After a vacancy of about 2½ years, Rev Joyce Keyes was ordained and inducted to the charge of Stronsay and Eday in September 1996. Among those present at the induction were: Back row: Rev Fiona Lillie, Stromness, Rev Iain MacDonald, Westray, a minister from Joyce Keyes’ home church in Glasgow and Rev Joan Craig, East Mainland. Front: Rev Bob Mellis, Shapinsay, Rev Joyce Keyes, Rev Frank Bardgett, Community Minister, Rev Marjory McLean, Stromness.
All parts will have a dry day with variable amounts of cloud and some bright or sunny intervals. Freshening southeasterly winds in the afternoon and evening. Maximum temperature 16 °C.
Ian Cooper – “This photo would probably have been taken sometime in 1953/54 as the Church was opened in May 1955and shows some of the workmen who were involved in the building of the new Kirk having a break, Note the machinery in the background – I have a feeling that Health and Safety regulations may not have been quite as strict then as they are today! Standing: James Mowat, Johnno Miller, Tom Carter, James Work Snr, George (Dod) Burghes, Ernest Firth, (contractor) & Sammy Reid. Sitting: Ronnie Garson, Edward Dunnet, Frances Craigie, John Miller, John Pottinger. “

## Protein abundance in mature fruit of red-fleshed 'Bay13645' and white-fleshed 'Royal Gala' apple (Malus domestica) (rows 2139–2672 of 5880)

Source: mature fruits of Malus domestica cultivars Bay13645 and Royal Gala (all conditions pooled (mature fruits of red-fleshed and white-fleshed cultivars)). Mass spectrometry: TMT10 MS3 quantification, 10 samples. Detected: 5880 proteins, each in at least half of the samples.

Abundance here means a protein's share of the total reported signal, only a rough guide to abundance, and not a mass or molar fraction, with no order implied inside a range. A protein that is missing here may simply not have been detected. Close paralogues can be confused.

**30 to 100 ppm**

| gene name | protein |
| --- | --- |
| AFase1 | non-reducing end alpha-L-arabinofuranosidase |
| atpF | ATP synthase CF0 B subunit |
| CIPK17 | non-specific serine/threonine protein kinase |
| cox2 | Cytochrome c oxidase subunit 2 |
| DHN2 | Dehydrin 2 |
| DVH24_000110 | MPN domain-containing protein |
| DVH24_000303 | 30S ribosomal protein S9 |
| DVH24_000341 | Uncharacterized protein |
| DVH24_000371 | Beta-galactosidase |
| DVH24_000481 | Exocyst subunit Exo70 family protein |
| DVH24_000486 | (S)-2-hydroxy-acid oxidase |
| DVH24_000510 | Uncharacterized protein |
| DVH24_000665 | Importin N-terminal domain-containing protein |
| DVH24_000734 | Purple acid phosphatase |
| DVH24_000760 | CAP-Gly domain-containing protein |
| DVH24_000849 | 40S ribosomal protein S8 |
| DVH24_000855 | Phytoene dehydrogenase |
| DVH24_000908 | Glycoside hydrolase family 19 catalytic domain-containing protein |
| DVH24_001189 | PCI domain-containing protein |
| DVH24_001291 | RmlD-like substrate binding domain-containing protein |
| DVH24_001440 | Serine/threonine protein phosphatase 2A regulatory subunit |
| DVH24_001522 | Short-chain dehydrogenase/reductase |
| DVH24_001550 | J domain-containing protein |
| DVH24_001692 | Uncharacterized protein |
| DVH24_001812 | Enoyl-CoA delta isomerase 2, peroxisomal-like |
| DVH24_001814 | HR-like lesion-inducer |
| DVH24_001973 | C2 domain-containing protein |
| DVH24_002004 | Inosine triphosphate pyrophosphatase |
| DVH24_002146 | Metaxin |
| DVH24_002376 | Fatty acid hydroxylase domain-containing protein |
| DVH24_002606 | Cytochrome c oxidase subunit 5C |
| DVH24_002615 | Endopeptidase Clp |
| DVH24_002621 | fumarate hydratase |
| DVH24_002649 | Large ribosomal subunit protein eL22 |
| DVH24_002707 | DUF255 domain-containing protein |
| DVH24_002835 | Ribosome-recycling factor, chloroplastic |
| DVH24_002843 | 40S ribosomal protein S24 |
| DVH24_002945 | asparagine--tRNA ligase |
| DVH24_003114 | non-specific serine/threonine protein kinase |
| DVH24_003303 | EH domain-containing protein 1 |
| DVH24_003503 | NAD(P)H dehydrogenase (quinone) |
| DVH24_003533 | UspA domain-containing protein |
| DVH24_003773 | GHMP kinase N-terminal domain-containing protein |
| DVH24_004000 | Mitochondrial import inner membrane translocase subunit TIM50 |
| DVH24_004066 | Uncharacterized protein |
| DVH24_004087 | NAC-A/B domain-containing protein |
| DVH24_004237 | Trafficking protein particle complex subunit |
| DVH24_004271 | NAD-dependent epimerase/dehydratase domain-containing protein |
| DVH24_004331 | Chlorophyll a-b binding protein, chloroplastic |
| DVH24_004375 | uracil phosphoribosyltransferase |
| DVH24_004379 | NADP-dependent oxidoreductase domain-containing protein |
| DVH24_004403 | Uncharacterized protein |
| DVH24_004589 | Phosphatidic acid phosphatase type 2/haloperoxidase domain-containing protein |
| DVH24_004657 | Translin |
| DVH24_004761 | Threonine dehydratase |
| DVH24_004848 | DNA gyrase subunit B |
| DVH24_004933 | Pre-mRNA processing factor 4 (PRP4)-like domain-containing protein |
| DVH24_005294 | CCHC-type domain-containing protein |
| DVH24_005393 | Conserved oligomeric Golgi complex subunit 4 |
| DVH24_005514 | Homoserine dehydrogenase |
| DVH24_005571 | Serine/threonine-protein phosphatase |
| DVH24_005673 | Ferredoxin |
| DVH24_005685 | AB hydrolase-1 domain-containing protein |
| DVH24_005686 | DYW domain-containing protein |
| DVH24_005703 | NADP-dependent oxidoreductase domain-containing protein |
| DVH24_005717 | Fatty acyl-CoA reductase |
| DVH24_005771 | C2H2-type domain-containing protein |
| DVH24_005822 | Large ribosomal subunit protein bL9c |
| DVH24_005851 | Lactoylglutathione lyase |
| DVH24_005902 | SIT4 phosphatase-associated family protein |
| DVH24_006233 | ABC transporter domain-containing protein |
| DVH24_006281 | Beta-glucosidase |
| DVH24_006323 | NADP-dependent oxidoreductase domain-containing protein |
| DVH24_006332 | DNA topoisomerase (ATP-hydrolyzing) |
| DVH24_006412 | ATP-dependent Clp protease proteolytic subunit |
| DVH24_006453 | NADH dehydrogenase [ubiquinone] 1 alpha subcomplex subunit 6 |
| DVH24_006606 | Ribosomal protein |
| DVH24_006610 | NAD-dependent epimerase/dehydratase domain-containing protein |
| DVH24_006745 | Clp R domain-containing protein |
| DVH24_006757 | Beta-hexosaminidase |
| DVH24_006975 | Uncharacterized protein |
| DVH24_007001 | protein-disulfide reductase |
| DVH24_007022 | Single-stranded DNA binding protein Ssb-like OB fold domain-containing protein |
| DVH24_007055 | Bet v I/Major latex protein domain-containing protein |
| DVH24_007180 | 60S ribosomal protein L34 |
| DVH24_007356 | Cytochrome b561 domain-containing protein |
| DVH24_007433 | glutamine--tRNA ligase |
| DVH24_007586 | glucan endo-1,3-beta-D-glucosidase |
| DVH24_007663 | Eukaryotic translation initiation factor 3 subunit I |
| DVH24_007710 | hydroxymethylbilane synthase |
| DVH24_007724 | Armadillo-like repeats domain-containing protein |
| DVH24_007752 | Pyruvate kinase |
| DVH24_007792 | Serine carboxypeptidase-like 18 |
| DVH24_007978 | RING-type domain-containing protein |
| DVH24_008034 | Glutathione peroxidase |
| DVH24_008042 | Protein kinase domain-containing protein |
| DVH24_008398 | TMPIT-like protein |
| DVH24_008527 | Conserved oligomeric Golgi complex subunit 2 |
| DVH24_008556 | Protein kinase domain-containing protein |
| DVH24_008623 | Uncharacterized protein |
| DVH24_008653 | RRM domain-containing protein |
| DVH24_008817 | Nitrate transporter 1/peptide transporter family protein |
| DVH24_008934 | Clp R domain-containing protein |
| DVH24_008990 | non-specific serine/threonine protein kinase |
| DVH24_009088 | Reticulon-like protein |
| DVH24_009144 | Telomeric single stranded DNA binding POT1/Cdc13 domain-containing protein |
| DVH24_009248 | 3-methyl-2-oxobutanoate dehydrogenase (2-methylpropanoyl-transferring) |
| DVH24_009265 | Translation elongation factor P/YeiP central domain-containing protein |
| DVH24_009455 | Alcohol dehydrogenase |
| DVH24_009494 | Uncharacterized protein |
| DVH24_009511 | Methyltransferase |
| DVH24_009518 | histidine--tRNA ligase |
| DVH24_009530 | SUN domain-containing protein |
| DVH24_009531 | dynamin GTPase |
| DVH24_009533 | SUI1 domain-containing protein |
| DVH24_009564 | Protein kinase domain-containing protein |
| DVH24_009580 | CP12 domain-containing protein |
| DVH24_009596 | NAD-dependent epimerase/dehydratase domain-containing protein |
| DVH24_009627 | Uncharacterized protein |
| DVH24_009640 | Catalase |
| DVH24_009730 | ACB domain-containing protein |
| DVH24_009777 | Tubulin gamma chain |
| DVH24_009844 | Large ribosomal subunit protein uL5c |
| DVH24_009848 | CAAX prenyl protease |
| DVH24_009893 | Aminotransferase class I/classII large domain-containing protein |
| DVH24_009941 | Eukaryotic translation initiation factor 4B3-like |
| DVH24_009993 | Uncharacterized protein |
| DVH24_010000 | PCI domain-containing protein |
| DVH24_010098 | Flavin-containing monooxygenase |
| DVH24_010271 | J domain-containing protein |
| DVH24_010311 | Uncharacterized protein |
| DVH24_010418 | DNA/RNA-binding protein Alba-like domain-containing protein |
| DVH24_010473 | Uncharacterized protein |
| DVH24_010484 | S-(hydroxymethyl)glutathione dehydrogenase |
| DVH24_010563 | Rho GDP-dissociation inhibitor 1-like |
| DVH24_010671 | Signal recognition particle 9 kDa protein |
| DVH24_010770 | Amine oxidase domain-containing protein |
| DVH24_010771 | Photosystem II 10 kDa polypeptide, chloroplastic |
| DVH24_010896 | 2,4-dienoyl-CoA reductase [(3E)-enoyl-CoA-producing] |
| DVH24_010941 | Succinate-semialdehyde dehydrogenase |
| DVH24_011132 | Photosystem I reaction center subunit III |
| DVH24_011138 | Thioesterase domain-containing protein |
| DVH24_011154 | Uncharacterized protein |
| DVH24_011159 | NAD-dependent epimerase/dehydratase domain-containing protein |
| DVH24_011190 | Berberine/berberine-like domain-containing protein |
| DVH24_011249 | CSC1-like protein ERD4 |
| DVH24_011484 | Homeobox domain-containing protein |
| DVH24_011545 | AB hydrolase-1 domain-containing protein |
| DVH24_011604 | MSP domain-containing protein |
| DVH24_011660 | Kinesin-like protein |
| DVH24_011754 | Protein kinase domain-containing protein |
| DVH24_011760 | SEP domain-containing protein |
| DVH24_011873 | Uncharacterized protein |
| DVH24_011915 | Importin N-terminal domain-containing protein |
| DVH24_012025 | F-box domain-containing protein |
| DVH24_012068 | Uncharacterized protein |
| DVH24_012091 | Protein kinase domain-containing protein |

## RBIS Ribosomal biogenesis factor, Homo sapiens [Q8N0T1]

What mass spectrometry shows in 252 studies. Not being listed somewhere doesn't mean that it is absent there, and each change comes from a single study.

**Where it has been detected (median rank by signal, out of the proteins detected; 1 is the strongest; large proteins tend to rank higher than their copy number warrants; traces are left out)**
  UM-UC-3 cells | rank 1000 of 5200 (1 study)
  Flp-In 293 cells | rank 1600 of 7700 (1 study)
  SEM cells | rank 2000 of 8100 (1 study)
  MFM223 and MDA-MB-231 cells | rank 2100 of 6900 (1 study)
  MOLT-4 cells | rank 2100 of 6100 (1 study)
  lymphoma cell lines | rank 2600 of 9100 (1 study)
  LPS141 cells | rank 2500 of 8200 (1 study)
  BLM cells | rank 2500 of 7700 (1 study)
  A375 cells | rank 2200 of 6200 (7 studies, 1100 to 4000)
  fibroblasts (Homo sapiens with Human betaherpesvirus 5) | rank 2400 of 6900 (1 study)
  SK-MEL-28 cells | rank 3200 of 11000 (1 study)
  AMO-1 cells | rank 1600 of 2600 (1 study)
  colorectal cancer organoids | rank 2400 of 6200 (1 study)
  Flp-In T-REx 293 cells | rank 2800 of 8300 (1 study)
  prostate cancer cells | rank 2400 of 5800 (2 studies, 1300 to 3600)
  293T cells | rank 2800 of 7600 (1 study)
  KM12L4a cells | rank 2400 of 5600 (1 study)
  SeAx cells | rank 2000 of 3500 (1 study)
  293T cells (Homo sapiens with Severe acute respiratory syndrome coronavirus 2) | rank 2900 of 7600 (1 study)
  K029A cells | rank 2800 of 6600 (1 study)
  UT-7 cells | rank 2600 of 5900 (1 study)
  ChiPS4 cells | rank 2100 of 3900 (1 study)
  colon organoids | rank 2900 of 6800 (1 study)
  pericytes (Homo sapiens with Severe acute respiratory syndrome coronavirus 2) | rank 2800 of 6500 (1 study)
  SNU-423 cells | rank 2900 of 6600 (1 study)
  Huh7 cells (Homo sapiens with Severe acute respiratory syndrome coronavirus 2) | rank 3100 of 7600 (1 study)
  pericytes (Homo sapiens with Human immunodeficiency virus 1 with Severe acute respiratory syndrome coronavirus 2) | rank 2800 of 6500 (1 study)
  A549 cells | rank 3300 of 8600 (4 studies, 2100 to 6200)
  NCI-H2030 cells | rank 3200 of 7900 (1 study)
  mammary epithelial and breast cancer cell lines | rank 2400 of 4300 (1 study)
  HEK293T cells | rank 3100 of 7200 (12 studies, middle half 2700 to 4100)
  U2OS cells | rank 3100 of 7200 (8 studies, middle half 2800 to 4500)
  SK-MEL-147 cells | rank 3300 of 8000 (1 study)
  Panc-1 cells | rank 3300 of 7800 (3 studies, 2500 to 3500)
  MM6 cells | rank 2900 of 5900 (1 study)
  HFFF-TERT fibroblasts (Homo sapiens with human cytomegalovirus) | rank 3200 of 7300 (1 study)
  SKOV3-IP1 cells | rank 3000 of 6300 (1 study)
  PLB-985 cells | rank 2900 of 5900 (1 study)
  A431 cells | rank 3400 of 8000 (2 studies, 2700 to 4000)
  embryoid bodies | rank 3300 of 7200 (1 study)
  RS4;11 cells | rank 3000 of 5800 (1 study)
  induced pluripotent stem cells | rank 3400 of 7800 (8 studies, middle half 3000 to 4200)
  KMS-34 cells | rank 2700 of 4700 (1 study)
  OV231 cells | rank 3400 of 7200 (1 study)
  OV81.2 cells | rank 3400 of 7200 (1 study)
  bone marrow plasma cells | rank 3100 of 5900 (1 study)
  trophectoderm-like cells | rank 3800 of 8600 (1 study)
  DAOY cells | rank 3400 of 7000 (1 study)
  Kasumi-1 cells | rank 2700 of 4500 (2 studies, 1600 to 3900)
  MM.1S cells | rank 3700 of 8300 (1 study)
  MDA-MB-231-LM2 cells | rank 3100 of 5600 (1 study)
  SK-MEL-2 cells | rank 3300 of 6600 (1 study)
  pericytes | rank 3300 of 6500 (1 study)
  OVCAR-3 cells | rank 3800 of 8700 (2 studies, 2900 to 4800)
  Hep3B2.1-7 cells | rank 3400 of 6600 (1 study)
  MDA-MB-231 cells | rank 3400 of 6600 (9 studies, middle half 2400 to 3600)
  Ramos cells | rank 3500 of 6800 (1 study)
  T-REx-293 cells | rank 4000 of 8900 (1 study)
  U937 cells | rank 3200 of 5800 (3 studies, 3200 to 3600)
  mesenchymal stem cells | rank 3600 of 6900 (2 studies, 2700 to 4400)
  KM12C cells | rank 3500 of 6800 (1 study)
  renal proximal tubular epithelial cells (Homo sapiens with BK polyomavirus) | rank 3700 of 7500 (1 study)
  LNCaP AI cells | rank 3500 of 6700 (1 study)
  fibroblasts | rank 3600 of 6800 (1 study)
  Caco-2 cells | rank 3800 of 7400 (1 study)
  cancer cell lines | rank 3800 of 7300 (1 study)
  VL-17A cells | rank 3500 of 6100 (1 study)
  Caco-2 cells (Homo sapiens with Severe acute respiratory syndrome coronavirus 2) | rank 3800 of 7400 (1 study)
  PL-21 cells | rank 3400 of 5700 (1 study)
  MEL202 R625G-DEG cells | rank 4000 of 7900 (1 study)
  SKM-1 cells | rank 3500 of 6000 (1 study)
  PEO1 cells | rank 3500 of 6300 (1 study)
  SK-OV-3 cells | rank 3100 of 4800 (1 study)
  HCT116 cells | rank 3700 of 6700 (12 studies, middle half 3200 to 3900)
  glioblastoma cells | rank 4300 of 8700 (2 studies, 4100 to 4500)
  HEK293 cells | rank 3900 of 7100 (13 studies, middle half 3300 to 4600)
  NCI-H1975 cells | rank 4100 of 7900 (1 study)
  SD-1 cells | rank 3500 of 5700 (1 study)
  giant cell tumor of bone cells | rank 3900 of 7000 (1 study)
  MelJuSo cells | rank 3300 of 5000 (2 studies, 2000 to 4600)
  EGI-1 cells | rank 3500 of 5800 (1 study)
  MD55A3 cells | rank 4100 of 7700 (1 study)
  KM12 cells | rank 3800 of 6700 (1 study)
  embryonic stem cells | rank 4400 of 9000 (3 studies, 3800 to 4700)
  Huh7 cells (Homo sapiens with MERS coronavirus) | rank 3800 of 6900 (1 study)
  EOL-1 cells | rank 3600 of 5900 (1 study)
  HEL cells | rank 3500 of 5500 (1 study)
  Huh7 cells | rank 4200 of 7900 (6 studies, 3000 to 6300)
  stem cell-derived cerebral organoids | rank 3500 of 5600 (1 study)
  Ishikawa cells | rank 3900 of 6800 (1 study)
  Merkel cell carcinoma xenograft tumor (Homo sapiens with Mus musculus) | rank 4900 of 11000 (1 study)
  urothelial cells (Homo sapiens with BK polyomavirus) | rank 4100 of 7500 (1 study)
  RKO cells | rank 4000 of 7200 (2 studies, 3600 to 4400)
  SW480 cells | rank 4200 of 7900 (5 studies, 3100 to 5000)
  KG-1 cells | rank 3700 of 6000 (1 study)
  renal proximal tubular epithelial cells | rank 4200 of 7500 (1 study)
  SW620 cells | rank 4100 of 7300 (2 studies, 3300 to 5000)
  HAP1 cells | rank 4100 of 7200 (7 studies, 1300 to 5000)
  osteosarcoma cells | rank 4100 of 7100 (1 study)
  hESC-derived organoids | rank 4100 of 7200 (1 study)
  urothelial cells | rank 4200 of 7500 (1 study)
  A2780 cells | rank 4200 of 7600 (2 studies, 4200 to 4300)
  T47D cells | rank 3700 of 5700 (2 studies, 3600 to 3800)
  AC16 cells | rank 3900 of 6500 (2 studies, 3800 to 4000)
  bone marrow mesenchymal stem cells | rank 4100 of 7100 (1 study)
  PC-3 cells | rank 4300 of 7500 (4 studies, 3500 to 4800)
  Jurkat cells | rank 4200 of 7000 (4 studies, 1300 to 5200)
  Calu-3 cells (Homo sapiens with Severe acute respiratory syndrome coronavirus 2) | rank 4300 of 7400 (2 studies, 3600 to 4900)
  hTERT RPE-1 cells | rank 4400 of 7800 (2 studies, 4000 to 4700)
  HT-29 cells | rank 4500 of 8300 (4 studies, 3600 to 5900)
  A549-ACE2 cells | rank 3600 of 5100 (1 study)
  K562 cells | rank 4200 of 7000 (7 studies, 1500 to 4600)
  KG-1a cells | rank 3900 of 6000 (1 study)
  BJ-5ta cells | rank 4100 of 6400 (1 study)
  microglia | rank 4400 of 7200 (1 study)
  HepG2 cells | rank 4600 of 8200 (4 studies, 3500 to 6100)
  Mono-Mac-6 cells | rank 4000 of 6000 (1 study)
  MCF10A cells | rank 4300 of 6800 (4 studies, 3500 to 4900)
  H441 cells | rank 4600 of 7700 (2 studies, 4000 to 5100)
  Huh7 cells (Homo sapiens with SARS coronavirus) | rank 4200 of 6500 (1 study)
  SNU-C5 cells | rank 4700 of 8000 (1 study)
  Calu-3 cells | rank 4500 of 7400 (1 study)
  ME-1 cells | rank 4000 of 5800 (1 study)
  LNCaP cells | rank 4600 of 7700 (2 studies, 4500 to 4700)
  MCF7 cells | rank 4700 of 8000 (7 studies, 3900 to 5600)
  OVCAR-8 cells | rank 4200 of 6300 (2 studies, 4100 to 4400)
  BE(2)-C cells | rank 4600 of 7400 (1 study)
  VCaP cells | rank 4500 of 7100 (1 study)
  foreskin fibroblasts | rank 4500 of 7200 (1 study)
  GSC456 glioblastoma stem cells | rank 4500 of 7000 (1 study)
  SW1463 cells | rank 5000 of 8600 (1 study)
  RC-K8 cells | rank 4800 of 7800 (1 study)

“Among the business that evening was a report from locum Mr Ireland, who explained his difficulties in travelling throughout the island to fulfil his duties and it was agreed that he should be supplied with a new bicycle!”
The site, which is also recorded as Cutter’s Tuo, consists of a rounded, grassy mound with numerous stones protruding from the surface.
Stronsay’s Massive Weekend is taking place on the 18th, 19th and 20th of August
On the left is Rev Claude Brownlie, his wife Louisa and three of their five children: William, Margaret and Claude. William joined the army with the Royal Scots and was killed in Gallipoli in 1915. On the right is Rev Brownlie in his later years
“This new church, manse and glebe was given the name of Mansefield and was only the second Secession Church to have its own place of worship in Orkney, Kirkwall being the first.”
“With the difficulty in travelling when roads were very poor or non-existent, a number of other small chapels also existed on Stronsay at various times, “
“For well over a thousand years the Church has played an important role in life in Orkney and, while there is no exact date for the coming of Christianity to the isles, there is some evidence to suggest that Irish monks had visited the islands, some possibly even settling here, by the early 700s.”